1. US Senators Republican Jeff Flake (left, striped tie) and Democrat Tom Udall (right, pink tie) walking into news briefing
2. Cameraman filming
3. Flake and Udall taking seats for news conference
4. SOUNDBITE (English) Senator Jeff Flake, Republican from Arizona:
"I do feel we're closer there. One because of what Alan Gross has said himself, this is going to end one way or another. We've gone on five years, I think any benefit that the Cuban government may have seen, has to have evaporated by now in that regard. But there's also some other things that have been changing over the past little while, the programme that brought Alan Gross here, and similar programs that have been run by USAID, there's been a realisation there, and a statement that there won't be covert programmes run out of AID any more, and that's a good thing."
5. Cameraman filming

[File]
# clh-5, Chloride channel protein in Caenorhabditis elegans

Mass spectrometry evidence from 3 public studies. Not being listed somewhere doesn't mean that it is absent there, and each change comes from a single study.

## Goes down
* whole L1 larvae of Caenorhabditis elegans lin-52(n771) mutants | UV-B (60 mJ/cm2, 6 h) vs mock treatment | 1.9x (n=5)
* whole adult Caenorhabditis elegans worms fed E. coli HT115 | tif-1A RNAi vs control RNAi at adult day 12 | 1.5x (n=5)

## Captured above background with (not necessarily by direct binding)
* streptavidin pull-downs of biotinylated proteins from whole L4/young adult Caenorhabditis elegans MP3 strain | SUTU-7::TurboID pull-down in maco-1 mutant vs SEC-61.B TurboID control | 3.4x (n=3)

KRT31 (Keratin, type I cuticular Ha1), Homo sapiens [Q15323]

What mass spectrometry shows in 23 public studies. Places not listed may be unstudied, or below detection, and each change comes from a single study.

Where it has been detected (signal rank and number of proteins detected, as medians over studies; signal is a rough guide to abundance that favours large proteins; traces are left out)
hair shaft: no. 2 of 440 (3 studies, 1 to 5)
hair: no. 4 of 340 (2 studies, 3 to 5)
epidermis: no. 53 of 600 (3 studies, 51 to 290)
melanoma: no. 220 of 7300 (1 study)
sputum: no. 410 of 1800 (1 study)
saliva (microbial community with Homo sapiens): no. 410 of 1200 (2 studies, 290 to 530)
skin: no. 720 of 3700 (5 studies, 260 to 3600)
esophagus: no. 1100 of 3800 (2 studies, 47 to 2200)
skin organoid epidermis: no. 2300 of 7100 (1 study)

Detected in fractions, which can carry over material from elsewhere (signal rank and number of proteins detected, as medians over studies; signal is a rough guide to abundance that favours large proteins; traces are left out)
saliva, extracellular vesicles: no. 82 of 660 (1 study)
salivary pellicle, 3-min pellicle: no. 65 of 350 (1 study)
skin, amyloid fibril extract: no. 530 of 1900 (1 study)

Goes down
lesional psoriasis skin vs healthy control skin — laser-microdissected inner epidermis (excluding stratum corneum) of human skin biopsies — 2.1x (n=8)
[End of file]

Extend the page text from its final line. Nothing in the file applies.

6. SOUNDBITE (English) Senator Tom Udall, Democrat from New Mexico:
"The important thing for you to know about our visit with him is that he really wants to go home."
Two US senators expressed optimism on Tuesday that Cuba will free imprisoned American government contractor Alan Gross.
Senators Jeff Flake, a Republican from Arizona, and Tom Udall, a Democrat from New Mexico, said they met with Gross for about two hours during a trip that included meetings with Cuban officials.
Gross was detained in December 2009 while working to set up unauthorised Internet networks for the island's Jewish community while he was on a contract with the US Agency for International Development, a government entity.
Havana considers such programmes to be an affront to its sovereignty and sentenced him to 15 years for crimes against the state.
Flake also cited as cause for optimism a report by The Associated Press on Monday that USAID is preparing internal rules that would effectively end risky undercover work in hostile countries.
The new policy follows an investigation by The AP this year into work by the development agency, which set up a Twitter-like social network in Cuba and secretly sought to recruit a new generation of dissidents on the island while hiding ties to the US government.
USAID has denied the Cuba programmes constituted covert action.
Cuba has said repeatedly it wants to negotiate with the US over the fate of Gross as well as three Cuban agents who are imprisoned in the US on charges including espionage.